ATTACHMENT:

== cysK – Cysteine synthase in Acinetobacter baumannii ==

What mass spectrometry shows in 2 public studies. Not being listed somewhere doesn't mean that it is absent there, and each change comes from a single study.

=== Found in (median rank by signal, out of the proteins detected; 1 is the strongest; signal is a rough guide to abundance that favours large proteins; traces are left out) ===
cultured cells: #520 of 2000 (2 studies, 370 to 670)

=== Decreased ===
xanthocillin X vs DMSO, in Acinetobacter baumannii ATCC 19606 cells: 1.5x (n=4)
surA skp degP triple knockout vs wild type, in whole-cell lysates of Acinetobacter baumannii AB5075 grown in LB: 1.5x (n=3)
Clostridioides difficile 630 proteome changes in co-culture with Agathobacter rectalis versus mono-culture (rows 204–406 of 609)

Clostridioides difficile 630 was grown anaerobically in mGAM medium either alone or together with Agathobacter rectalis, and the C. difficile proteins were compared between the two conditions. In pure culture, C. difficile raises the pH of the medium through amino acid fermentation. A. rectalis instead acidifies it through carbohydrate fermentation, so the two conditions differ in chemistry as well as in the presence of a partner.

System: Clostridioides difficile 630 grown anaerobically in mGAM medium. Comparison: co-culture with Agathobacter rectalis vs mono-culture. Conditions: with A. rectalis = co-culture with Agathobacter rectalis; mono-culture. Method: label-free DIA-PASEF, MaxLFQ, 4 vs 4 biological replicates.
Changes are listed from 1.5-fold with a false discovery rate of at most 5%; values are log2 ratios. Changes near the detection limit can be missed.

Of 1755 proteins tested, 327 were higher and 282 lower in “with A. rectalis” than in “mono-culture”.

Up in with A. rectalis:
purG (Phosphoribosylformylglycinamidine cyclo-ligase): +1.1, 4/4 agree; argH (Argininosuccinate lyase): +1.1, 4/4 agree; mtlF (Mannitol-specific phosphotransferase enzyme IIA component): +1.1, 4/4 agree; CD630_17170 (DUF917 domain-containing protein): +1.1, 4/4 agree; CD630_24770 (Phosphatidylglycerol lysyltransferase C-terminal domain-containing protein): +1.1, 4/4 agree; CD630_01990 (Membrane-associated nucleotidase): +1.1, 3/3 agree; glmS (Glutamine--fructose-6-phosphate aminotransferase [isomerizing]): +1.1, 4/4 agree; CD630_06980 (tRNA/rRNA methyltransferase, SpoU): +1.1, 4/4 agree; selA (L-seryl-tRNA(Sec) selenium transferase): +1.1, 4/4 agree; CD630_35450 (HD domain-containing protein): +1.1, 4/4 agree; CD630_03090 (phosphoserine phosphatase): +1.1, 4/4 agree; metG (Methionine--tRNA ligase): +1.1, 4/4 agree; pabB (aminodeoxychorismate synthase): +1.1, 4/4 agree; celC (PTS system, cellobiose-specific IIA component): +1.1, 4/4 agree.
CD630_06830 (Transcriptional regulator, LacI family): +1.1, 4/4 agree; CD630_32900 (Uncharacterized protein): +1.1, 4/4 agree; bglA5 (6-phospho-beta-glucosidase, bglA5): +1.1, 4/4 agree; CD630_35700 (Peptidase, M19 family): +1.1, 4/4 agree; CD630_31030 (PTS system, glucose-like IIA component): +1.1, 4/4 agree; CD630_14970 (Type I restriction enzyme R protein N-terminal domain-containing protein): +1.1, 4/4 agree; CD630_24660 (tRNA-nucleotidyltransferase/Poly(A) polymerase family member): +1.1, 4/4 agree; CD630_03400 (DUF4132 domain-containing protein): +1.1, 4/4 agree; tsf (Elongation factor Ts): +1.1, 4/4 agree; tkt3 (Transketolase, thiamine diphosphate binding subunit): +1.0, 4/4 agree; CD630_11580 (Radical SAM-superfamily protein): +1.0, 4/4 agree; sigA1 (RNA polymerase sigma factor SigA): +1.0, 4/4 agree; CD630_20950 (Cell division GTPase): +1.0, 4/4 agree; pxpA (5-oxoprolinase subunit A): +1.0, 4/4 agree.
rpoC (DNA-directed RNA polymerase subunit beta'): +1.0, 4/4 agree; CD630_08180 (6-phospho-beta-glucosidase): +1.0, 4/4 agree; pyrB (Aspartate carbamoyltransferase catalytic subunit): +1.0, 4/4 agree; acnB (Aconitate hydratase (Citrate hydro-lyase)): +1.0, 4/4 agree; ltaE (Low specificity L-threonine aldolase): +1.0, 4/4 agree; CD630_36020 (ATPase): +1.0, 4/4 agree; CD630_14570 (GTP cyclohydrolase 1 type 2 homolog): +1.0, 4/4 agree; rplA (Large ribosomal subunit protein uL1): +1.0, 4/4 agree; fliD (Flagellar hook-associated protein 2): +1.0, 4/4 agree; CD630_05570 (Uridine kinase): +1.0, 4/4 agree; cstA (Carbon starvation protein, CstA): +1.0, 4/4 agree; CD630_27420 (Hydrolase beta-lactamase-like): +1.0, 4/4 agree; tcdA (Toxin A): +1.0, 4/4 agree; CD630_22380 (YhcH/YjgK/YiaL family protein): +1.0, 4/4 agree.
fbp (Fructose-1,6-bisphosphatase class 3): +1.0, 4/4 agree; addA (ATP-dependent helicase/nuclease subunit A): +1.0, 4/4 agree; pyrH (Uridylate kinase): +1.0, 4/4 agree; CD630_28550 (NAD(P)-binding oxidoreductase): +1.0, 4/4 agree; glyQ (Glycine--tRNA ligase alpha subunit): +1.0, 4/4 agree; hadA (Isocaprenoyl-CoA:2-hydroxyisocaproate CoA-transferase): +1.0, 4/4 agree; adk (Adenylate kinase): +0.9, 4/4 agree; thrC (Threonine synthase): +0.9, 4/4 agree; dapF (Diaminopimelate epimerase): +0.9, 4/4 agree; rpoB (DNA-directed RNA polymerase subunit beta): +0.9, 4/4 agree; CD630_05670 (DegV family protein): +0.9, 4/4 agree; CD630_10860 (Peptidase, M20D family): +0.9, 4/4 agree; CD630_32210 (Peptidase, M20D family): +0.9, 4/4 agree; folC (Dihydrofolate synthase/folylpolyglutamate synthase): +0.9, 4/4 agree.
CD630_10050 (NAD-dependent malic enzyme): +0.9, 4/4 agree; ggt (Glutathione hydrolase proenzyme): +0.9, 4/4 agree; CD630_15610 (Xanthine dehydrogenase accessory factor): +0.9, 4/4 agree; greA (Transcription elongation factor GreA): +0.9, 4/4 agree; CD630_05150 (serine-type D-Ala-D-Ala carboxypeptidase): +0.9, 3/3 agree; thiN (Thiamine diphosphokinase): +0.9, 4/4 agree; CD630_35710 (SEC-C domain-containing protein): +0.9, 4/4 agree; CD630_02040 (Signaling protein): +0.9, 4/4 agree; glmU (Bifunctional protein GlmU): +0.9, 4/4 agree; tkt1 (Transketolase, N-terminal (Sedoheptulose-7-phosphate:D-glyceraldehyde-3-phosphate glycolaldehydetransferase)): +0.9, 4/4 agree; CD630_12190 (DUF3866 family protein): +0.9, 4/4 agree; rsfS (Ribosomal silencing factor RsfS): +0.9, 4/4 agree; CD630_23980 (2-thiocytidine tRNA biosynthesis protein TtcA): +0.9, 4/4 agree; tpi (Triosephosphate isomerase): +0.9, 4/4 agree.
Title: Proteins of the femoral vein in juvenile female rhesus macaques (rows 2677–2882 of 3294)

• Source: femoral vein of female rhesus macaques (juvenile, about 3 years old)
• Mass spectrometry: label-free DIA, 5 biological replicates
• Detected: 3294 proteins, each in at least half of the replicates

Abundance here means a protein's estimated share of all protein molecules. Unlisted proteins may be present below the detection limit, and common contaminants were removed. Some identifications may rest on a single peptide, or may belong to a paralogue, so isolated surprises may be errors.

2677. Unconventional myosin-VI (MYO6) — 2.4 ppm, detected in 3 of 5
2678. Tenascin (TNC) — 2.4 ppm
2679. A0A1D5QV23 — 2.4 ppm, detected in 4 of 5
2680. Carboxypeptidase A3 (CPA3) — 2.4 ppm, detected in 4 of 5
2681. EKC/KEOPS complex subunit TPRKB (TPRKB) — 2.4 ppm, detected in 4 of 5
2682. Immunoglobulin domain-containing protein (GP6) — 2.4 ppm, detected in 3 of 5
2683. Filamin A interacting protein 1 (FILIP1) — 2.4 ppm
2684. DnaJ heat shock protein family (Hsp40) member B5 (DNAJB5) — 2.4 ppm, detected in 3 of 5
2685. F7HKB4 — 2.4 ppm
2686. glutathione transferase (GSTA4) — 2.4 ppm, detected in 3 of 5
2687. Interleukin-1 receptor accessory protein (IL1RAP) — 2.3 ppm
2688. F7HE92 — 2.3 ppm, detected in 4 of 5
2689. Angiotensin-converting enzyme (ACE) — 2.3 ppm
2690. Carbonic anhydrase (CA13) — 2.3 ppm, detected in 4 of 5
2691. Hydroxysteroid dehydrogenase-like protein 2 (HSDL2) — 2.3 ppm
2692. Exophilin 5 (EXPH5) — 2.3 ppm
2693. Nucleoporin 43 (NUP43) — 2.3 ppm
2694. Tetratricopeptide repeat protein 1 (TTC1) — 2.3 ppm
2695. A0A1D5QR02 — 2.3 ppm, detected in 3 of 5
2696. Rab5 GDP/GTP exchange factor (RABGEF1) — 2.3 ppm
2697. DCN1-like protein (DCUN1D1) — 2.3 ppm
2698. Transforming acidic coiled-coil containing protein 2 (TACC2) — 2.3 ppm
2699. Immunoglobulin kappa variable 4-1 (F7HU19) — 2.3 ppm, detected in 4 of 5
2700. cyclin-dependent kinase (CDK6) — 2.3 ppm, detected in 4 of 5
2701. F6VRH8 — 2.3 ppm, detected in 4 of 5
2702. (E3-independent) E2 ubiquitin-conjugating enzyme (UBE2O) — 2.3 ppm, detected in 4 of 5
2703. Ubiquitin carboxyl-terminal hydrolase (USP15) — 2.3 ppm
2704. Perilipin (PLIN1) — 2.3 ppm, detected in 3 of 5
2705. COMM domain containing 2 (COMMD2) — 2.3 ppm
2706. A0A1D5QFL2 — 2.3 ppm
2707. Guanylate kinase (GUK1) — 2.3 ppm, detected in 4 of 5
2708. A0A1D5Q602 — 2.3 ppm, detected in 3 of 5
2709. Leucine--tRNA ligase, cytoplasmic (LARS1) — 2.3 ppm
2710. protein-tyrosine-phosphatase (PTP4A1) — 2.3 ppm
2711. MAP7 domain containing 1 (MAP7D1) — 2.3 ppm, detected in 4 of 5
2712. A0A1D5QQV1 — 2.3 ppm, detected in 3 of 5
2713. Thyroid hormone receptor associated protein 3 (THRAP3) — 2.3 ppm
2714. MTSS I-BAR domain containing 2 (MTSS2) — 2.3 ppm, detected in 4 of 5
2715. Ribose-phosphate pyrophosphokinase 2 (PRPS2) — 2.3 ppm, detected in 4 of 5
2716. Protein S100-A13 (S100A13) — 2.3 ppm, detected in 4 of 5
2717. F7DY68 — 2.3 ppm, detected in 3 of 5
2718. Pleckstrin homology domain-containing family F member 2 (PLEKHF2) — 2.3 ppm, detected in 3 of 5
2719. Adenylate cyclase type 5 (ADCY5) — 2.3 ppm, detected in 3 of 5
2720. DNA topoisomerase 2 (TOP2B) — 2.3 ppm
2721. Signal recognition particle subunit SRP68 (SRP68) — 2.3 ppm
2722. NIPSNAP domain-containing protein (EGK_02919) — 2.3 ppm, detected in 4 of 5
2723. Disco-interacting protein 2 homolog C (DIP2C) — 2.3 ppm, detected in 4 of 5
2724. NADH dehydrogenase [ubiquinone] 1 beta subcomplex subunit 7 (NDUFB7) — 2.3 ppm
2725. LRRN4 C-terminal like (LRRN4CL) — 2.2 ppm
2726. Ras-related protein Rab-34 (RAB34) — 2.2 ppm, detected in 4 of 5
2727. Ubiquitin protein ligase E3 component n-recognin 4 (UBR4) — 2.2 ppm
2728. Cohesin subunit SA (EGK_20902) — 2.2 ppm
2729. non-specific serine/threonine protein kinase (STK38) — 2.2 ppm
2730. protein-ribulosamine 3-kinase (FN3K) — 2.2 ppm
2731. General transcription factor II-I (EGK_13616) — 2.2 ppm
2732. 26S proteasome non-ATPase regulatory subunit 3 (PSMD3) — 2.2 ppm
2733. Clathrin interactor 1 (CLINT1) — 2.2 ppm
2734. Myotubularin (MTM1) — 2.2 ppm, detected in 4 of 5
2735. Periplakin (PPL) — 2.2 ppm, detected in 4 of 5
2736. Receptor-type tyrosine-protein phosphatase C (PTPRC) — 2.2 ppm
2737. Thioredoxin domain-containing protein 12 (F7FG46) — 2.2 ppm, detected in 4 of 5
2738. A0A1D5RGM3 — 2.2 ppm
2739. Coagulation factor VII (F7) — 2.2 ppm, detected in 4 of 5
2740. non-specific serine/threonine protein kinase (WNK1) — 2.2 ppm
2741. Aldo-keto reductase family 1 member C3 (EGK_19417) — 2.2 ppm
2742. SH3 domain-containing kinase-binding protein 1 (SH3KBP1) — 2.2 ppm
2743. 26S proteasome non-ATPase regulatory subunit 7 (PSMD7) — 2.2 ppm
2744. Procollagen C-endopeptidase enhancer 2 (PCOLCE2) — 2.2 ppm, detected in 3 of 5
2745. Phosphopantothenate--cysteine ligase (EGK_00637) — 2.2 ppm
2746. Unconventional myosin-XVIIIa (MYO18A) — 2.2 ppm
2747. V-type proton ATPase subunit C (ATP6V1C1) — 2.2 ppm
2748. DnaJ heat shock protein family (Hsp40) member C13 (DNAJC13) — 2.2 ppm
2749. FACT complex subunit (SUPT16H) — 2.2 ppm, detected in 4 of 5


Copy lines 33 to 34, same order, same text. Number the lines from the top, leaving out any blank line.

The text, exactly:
2686. glutathione transferase (GSTA4) — 2.4 ppm, detected in 3 of 5
2687. Interleukin-1 receptor accessory protein (IL1RAP) — 2.3 ppm